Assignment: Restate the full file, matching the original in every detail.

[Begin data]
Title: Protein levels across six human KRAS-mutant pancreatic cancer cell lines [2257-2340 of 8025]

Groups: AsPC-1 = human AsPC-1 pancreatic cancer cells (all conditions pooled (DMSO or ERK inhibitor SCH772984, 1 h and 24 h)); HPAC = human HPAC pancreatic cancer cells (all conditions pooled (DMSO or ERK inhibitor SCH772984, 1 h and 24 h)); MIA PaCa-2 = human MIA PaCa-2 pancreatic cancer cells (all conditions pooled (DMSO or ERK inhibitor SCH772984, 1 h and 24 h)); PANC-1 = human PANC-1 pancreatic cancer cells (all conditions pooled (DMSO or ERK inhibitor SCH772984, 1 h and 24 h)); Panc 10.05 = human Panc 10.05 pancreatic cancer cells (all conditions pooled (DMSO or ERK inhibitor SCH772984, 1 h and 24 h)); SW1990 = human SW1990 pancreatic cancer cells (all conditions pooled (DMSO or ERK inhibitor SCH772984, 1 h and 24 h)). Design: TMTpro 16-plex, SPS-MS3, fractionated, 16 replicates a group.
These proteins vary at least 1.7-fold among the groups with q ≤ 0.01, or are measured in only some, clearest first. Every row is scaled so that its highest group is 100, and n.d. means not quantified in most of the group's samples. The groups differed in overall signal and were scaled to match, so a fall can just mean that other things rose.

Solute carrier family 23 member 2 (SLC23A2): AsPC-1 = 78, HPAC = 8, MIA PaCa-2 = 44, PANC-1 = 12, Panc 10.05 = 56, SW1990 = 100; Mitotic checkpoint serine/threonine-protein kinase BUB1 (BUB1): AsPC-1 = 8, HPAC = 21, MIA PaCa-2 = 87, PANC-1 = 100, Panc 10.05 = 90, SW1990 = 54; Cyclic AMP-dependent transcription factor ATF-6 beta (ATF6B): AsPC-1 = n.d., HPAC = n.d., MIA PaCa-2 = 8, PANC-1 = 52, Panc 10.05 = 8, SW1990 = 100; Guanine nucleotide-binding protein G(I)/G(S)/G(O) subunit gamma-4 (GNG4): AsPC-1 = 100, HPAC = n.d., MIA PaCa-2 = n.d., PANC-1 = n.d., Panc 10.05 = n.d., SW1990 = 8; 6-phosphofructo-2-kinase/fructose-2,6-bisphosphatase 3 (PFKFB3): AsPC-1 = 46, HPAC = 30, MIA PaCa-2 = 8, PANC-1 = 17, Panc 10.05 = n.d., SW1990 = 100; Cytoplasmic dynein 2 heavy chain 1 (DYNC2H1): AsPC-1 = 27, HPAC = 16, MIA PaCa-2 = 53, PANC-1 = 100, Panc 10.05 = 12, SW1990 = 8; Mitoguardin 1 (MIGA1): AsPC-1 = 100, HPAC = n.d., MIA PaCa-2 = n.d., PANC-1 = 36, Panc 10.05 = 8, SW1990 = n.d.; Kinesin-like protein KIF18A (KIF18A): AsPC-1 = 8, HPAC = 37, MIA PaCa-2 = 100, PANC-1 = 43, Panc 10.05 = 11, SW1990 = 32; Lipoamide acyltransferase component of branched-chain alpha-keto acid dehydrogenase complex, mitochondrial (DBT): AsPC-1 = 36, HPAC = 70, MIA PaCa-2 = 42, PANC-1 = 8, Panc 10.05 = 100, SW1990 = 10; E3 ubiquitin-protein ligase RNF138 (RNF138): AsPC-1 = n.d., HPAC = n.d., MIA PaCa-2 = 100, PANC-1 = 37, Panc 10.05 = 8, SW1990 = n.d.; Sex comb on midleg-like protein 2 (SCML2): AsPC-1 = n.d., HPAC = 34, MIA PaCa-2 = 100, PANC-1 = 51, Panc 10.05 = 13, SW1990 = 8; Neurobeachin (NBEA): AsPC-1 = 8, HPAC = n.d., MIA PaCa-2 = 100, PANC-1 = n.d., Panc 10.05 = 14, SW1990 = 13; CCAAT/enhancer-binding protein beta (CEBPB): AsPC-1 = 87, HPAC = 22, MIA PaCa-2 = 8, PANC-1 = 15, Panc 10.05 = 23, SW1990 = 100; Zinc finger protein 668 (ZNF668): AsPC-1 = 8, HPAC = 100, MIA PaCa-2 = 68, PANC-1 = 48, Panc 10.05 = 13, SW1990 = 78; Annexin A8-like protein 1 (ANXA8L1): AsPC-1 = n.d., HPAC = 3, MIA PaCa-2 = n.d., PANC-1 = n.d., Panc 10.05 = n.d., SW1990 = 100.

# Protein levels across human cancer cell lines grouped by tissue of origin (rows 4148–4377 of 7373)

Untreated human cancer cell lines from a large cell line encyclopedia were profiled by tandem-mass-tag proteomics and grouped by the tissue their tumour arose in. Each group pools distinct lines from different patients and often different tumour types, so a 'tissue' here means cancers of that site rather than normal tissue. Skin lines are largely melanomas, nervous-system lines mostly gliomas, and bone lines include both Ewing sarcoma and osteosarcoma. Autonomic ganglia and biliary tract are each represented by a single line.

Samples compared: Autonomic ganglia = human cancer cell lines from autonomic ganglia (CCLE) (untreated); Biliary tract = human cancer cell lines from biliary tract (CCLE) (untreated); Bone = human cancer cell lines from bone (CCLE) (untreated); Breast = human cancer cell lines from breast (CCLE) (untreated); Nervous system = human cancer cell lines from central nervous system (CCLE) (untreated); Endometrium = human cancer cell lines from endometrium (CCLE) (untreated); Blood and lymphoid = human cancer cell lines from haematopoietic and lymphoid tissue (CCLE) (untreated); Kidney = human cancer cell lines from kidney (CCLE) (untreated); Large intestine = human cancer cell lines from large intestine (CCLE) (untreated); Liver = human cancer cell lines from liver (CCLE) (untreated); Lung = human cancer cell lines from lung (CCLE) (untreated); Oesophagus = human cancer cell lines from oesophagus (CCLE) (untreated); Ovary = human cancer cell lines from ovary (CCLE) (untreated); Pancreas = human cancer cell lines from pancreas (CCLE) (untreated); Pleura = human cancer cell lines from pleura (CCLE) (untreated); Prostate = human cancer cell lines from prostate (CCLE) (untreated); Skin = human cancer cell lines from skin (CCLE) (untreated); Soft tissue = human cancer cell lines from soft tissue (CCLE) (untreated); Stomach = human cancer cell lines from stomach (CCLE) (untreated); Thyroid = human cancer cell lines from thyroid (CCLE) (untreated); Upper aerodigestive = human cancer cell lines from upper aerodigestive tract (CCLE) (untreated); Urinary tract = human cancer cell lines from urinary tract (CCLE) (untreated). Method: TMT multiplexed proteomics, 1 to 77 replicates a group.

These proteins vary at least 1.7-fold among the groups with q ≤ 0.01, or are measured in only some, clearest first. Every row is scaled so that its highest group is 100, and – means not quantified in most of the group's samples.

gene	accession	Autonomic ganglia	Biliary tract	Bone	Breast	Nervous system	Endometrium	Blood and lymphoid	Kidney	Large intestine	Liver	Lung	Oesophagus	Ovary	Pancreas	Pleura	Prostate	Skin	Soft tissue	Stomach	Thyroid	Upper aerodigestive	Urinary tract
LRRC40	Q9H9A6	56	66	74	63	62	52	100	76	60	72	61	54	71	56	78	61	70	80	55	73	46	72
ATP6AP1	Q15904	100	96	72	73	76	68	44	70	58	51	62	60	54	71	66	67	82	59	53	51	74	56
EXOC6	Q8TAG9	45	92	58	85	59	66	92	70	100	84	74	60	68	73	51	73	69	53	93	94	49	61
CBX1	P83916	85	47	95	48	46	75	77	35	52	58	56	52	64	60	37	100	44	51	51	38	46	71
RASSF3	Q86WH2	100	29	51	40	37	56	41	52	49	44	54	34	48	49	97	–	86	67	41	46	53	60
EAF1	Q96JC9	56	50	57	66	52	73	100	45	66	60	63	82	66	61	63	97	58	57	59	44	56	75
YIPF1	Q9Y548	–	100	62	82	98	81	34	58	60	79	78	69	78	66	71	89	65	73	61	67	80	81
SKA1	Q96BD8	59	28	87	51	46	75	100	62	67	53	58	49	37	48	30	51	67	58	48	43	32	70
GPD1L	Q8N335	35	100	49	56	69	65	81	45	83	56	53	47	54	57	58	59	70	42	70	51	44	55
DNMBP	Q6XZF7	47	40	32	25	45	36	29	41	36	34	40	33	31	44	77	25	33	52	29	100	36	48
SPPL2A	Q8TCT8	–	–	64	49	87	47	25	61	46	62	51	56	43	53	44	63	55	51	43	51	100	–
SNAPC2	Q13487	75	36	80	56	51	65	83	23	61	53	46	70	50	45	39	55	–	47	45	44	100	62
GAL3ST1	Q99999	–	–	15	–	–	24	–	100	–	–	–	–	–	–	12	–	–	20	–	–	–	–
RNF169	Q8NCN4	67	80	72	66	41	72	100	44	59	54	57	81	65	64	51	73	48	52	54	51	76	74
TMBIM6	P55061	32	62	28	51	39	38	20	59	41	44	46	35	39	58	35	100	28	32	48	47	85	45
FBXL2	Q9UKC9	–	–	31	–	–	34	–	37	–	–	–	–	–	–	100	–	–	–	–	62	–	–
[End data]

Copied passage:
Title: Protein levels across six human KRAS-mutant pancreatic cancer cell lines [2257-2340 of 8025]

Groups: AsPC-1 = human AsPC-1 pancreatic cancer cells (all conditions pooled (DMSO or ERK inhibitor SCH772984, 1 h and 24 h)); HPAC = human HPAC pancreatic cancer cells (all conditions pooled (DMSO or ERK inhibitor SCH772984, 1 h and 24 h)); MIA PaCa-2 = human MIA PaCa-2 pancreatic cancer cells (all conditions pooled (DMSO or ERK inhibitor SCH772984, 1 h and 24 h)); PANC-1 = human PANC-1 pancreatic cancer cells (all conditions pooled (DMSO or ERK inhibitor SCH772984, 1 h and 24 h)); Panc 10.05 = human Panc 10.05 pancreatic cancer cells (all conditions pooled (DMSO or ERK inhibitor SCH772984, 1 h and 24 h)); SW1990 = human SW1990 pancreatic cancer cells (all conditions pooled (DMSO or ERK inhibitor SCH772984, 1 h and 24 h)). Design: TMTpro 16-plex, SPS-MS3, fractionated, 16 replicates a group.
These proteins vary at least 1.7-fold among the groups with q ≤ 0.01, or are measured in only some, clearest first. Every row is scaled so that its highest group is 100, and n.d. means not quantified in most of the group's samples. The groups differed in overall signal and were scaled to match, so a fall can just mean that other things rose.

Solute carrier family 23 member 2 (SLC23A2): AsPC-1 = 78, HPAC = 8, MIA PaCa-2 = 44, PANC-1 = 12, Panc 10.05 = 56, SW1990 = 100; Mitotic checkpoint serine/threonine-protein kinase BUB1 (BUB1): AsPC-1 = 8, HPAC = 21, MIA PaCa-2 = 87, PANC-1 = 100, Panc 10.05 = 90, SW1990 = 54; Cyclic AMP-dependent transcription factor ATF-6 beta (ATF6B): AsPC-1 = n.d., HPAC = n.d., MIA PaCa-2 = 8, PANC-1 = 52, Panc 10.05 = 8, SW1990 = 100; Guanine nucleotide-binding protein G(I)/G(S)/G(O) subunit gamma-4 (GNG4): AsPC-1 = 100, HPAC = n.d., MIA PaCa-2 = n.d., PANC-1 = n.d., Panc 10.05 = n.d., SW1990 = 8; 6-phosphofructo-2-kinase/fructose-2,6-bisphosphatase 3 (PFKFB3): AsPC-1 = 46, HPAC = 30, MIA PaCa-2 = 8, PANC-1 = 17, Panc 10.05 = n.d., SW1990 = 100; Cytoplasmic dynein 2 heavy chain 1 (DYNC2H1): AsPC-1 = 27, HPAC = 16, MIA PaCa-2 = 53, PANC-1 = 100, Panc 10.05 = 12, SW1990 = 8; Mitoguardin 1 (MIGA1): AsPC-1 = 100, HPAC = n.d., MIA PaCa-2 = n.d., PANC-1 = 36, Panc 10.05 = 8, SW1990 = n.d.; Kinesin-like protein KIF18A (KIF18A): AsPC-1 = 8, HPAC = 37, MIA PaCa-2 = 100, PANC-1 = 43, Panc 10.05 = 11, SW1990 = 32; Lipoamide acyltransferase component of branched-chain alpha-keto acid dehydrogenase complex, mitochondrial (DBT): AsPC-1 = 36, HPAC = 70, MIA PaCa-2 = 42, PANC-1 = 8, Panc 10.05 = 100, SW1990 = 10; E3 ubiquitin-protein ligase RNF138 (RNF138): AsPC-1 = n.d., HPAC = n.d., MIA PaCa-2 = 100, PANC-1 = 37, Panc 10.05 = 8, SW1990 = n.d.; Sex comb on midleg-like protein 2 (SCML2): AsPC-1 = n.d., HPAC = 34, MIA PaCa-2 = 100, PANC-1 = 51, Panc 10.05 = 13, SW1990 = 8; Neurobeachin (NBEA): AsPC-1 = 8, HPAC = n.d., MIA PaCa-2 = 100, PANC-1 = n.d., Panc 10.05 = 14, SW1990 = 13; CCAAT/enhancer-binding protein beta (CEBPB): AsPC-1 = 87, HPAC = 22, MIA PaCa-2 = 8, PANC-1 = 15, Panc 10.05 = 23, SW1990 = 100; Zinc finger protein 668 (ZNF668): AsPC-1 = 8, HPAC = 100, MIA PaCa-2 = 68, PANC-1 = 48, Panc 10.05 = 13, SW1990 = 78; Annexin A8-like protein 1 (ANXA8L1): AsPC-1 = n.d., HPAC = 3, MIA PaCa-2 = n.d., PANC-1 = n.d., Panc 10.05 = n.d., SW1990 = 100.

# Protein levels across human cancer cell lines grouped by tissue of origin (rows 4148–4377 of 7373)

Untreated human cancer cell lines from a large cell line encyclopedia were profiled by tandem-mass-tag proteomics and grouped by the tissue their tumour arose in. Each group pools distinct lines from different patients and often different tumour types, so a 'tissue' here means cancers of that site rather than normal tissue. Skin lines are largely melanomas, nervous-system lines mostly gliomas, and bone lines include both Ewing sarcoma and osteosarcoma. Autonomic ganglia and biliary tract are each represented by a single line.

Samples compared: Autonomic ganglia = human cancer cell lines from autonomic ganglia (CCLE) (untreated); Biliary tract = human cancer cell lines from biliary tract (CCLE) (untreated); Bone = human cancer cell lines from bone (CCLE) (untreated); Breast = human cancer cell lines from breast (CCLE) (untreated); Nervous system = human cancer cell lines from central nervous system (CCLE) (untreated); Endometrium = human cancer cell lines from endometrium (CCLE) (untreated); Blood and lymphoid = human cancer cell lines from haematopoietic and lymphoid tissue (CCLE) (untreated); Kidney = human cancer cell lines from kidney (CCLE) (untreated); Large intestine = human cancer cell lines from large intestine (CCLE) (untreated); Liver = human cancer cell lines from liver (CCLE) (untreated); Lung = human cancer cell lines from lung (CCLE) (untreated); Oesophagus = human cancer cell lines from oesophagus (CCLE) (untreated); Ovary = human cancer cell lines from ovary (CCLE) (untreated); Pancreas = human cancer cell lines from pancreas (CCLE) (untreated); Pleura = human cancer cell lines from pleura (CCLE) (untreated); Prostate = human cancer cell lines from prostate (CCLE) (untreated); Skin = human cancer cell lines from skin (CCLE) (untreated); Soft tissue = human cancer cell lines from soft tissue (CCLE) (untreated); Stomach = human cancer cell lines from stomach (CCLE) (untreated); Thyroid = human cancer cell lines from thyroid (CCLE) (untreated); Upper aerodigestive = human cancer cell lines from upper aerodigestive tract (CCLE) (untreated); Urinary tract = human cancer cell lines from urinary tract (CCLE) (untreated). Method: TMT multiplexed proteomics, 1 to 77 replicates a group.

These proteins vary at least 1.7-fold among the groups with q ≤ 0.01, or are measured in only some, clearest first. Every row is scaled so that its highest group is 100, and – means not quantified in most of the group's samples.

gene	accession	Autonomic ganglia	Biliary tract	Bone	Breast	Nervous system	Endometrium	Blood and lymphoid	Kidney	Large intestine	Liver	Lung	Oesophagus	Ovary	Pancreas	Pleura	Prostate	Skin	Soft tissue	Stomach	Thyroid	Upper aerodigestive	Urinary tract
LRRC40	Q9H9A6	56	66	74	63	62	52	100	76	60	72	61	54	71	56	78	61	70	80	55	73	46	72
ATP6AP1	Q15904	100	96	72	73	76	68	44	70	58	51	62	60	54	71	66	67	82	59	53	51	74	56
EXOC6	Q8TAG9	45	92	58	85	59	66	92	70	100	84	74	60	68	73	51	73	69	53	93	94	49	61
CBX1	P83916	85	47	95	48	46	75	77	35	52	58	56	52	64	60	37	100	44	51	51	38	46	71
RASSF3	Q86WH2	100	29	51	40	37	56	41	52	49	44	54	34	48	49	97	–	86	67	41	46	53	60
EAF1	Q96JC9	56	50	57	66	52	73	100	45	66	60	63	82	66	61	63	97	58	57	59	44	56	75
YIPF1	Q9Y548	–	100	62	82	98	81	34	58	60	79	78	69	78	66	71	89	65	73	61	67	80	81
SKA1	Q96BD8	59	28	87	51	46	75	100	62	67	53	58	49	37	48	30	51	67	58	48	43	32	70
GPD1L	Q8N335	35	100	49	56	69	65	81	45	83	56	53	47	54	57	58	59	70	42	70	51	44	55
DNMBP	Q6XZF7	47	40	32	25	45	36	29	41	36	34	40	33	31	44	77	25	33	52	29	100	36	48
SPPL2A	Q8TCT8	–	–	64	49	87	47	25	61	46	62	51	56	43	53	44	63	55	51	43	51	100	–
SNAPC2	Q13487	75	36	80	56	51	65	83	23	61	53	46	70	50	45	39	55	–	47	45	44	100	62
GAL3ST1	Q99999	–	–	15	–	–	24	–	100	–	–	–	–	–	–	12	–	–	20	–	–	–	–
RNF169	Q8NCN4	67	80	72	66	41	72	100	44	59	54	57	81	65	64	51	73	48	52	54	51	76	74
TMBIM6	P55061	32	62	28	51	39	38	20	59	41	44	46	35	39	58	35	100	28	32	48	47	85	45
FBXL2	Q9UKC9	–	–	31	–	–	34	–	37	–	–	–	–	–	–	100	–	–	–	–	62	–	–